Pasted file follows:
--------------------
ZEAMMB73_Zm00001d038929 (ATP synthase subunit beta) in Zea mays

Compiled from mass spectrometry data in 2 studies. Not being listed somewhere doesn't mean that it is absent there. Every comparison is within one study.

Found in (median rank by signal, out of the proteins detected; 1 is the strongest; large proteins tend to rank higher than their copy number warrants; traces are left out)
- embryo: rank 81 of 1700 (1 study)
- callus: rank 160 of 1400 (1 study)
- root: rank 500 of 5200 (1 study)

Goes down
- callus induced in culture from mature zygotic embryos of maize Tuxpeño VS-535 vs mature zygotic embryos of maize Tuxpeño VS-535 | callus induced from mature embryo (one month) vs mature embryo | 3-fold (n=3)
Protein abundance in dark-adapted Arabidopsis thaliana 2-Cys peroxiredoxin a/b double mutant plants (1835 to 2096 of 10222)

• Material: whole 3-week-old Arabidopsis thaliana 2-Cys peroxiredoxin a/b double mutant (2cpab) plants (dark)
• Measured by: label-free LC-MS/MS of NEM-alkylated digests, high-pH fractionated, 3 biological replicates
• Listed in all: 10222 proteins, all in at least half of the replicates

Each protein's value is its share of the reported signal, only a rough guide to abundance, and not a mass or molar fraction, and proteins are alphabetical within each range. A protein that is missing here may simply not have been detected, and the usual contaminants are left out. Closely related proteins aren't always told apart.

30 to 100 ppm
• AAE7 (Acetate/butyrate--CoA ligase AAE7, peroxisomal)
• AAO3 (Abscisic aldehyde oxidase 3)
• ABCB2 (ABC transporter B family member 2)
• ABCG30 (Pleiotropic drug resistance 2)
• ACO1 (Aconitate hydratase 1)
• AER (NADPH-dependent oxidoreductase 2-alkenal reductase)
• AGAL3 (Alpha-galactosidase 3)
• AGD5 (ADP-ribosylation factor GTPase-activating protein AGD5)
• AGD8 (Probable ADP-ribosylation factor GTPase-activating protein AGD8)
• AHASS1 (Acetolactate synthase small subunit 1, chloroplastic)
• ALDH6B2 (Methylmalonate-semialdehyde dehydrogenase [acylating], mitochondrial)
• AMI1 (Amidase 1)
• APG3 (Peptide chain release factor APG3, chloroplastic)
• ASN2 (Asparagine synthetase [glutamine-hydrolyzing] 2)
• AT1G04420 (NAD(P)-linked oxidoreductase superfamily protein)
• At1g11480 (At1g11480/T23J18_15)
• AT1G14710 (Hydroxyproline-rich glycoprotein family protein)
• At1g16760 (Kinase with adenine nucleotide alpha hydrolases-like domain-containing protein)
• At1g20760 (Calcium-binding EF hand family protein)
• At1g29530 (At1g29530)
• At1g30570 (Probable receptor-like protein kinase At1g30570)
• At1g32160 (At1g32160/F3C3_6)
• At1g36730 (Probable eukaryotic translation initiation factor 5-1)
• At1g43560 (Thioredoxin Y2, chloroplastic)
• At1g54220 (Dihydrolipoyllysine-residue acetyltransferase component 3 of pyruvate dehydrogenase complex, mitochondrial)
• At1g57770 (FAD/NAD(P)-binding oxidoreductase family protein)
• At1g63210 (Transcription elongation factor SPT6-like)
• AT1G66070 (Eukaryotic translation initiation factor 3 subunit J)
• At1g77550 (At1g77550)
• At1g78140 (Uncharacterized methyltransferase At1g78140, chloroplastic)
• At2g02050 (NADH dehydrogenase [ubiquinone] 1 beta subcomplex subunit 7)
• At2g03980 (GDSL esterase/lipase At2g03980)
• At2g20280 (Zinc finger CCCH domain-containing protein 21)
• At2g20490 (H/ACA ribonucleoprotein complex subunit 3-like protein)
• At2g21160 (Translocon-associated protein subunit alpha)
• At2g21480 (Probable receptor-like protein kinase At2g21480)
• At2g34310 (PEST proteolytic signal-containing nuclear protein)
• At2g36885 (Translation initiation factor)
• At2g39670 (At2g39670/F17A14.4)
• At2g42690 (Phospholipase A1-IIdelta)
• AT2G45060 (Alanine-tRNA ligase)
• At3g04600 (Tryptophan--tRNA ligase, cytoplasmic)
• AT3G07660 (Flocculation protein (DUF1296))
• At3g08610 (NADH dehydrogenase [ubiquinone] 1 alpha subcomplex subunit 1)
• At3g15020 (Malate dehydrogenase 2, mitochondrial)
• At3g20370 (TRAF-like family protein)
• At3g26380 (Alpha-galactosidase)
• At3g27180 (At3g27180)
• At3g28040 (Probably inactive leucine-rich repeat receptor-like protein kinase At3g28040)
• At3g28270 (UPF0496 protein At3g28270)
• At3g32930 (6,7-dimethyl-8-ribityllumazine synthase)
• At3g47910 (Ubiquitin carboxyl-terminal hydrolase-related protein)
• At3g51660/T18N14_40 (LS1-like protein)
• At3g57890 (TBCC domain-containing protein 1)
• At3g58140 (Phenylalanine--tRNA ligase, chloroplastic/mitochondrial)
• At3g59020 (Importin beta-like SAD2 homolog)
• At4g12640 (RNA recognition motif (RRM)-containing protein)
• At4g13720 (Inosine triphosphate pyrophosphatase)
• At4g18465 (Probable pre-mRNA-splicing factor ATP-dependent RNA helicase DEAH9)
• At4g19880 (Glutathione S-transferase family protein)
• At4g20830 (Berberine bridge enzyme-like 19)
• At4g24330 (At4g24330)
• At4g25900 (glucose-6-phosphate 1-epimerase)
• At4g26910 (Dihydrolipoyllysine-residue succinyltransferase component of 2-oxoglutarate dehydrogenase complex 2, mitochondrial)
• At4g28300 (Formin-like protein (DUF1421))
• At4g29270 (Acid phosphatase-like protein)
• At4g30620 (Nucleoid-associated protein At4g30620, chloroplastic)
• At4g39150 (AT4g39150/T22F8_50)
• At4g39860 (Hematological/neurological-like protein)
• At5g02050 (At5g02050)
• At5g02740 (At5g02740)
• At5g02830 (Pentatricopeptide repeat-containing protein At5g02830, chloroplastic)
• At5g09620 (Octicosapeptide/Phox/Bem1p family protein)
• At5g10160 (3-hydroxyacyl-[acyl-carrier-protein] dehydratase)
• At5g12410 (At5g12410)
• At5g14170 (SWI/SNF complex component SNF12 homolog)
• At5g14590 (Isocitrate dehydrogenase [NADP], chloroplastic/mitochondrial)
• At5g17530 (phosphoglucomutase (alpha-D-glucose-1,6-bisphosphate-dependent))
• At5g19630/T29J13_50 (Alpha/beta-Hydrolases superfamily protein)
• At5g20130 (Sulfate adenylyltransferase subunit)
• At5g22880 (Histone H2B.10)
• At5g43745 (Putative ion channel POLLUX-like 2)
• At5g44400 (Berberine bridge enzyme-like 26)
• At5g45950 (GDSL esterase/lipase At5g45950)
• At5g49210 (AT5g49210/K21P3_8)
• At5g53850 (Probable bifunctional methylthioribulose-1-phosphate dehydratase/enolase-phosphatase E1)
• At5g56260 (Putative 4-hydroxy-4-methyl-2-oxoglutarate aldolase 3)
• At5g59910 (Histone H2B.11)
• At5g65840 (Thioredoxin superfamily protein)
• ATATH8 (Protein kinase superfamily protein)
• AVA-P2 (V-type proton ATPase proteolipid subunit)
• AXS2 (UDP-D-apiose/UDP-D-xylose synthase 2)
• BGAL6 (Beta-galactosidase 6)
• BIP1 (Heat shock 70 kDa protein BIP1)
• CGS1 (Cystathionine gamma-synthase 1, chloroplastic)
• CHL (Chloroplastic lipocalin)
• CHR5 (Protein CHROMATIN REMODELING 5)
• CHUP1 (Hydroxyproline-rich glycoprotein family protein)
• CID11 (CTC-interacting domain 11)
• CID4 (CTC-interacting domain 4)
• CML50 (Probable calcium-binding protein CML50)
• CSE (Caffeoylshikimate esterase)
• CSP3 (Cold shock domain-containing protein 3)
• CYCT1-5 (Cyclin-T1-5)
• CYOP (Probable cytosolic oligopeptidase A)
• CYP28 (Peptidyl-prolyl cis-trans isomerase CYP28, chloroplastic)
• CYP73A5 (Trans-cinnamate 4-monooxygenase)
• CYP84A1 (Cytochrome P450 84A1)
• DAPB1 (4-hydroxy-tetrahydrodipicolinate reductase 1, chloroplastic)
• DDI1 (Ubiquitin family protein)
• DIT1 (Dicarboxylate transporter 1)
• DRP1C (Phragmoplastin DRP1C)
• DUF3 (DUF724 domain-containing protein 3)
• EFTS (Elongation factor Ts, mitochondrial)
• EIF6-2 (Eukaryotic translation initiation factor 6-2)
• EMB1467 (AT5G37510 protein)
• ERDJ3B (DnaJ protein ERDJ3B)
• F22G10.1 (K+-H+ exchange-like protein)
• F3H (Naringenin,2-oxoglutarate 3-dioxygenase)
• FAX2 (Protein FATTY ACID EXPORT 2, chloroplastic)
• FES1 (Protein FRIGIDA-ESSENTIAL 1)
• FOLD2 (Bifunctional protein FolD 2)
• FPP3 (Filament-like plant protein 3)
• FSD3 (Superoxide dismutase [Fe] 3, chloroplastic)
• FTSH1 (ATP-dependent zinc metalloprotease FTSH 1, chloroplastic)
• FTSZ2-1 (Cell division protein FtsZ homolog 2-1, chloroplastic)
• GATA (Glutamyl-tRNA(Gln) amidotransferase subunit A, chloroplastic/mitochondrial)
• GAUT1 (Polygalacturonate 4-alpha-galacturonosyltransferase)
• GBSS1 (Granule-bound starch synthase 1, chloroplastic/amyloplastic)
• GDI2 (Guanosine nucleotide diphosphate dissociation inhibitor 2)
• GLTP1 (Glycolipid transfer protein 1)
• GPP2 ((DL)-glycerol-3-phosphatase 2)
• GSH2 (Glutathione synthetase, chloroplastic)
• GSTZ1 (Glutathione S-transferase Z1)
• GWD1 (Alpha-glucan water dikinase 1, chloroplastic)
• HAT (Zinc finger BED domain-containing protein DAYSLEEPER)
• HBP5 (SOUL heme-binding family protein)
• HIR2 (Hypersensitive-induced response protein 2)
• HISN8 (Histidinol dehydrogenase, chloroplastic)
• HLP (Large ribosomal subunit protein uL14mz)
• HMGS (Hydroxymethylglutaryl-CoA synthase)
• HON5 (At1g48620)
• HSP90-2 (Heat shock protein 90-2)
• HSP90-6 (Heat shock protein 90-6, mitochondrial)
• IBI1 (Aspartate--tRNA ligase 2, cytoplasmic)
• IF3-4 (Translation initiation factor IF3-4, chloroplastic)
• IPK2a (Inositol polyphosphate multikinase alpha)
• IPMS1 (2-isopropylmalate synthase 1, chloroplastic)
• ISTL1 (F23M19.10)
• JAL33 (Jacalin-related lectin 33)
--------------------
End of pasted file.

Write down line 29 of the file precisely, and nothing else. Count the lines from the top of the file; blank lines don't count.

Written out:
• AT1G04420 (NAD(P)-linked oxidoreductase superfamily protein)